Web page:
How To: Connect Mobile & Gaming Devices
Most devices requiring Wi-Fi services are allowed onto the network at Central College. These include mobile phones, tablets, and gaming devices. Connecting these devices may require using a specialized, separate campus network. This network information is exclusively available to Central College users. Click here to view the network details.
Note: This information is hosted on myCentral and therefore requires you to sign in using your Central user ID.
Click here for instructions on connecting iPods, iPhones, iPads, etc.
Android & Other Mobile Devices
If you would like to connect your mobile phone, tablet, or other mobile device to Central’s Wi-Fi, these directions should apply for most devices. (Some versions of Android phones may run into problems with Central’s Wi-Fi.)
The first thing you should do:
- Open your device’s Wi-Fi settings.
- Your device should automatically detect the private network “airCentral.”
- Select “airCentral,” and choose Connect.
- This should open a settings menu that looks something like this:
- Replicate the top 3 setting options on your device (PEAP and MSCHAPV2, with the CA Certificate being unspecified.
- In the Identity field, enter your Central username. Leave “Anonymous identity” blank.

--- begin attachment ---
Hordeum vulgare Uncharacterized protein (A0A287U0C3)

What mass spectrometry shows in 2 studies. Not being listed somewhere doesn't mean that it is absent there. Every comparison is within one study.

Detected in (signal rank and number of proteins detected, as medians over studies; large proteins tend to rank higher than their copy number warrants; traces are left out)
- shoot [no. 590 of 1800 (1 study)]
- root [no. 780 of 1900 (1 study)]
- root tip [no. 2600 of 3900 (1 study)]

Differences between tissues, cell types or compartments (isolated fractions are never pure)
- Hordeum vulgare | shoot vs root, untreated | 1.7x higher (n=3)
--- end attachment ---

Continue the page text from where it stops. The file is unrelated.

- In the Password field, enter your Central password.
- Hit Save. Your phone should attempt to connect to airCentral. This may take a moment.
If that doesn’t work: If you are unable to log into the network, you can connect to the gaming network instead. Doing so includes entering network information, so the directions are hosted on myCentral. Click here to view them. However, you will be unable to access any internal Central College websites such as myCentral.
Gaming devices also use the separate network to connect to the internet. Click here to find the network information for gaming devices
Although gaming devices are supported on Central’s network, please consult with your vendor before calling the ITS Help Desk. While the ITS Help Desk strives to help those who ask for it, gaming problems tend to rank behind email issues, computer connectivity issues, problems directly relating to students school work, and faculty or staff concerns.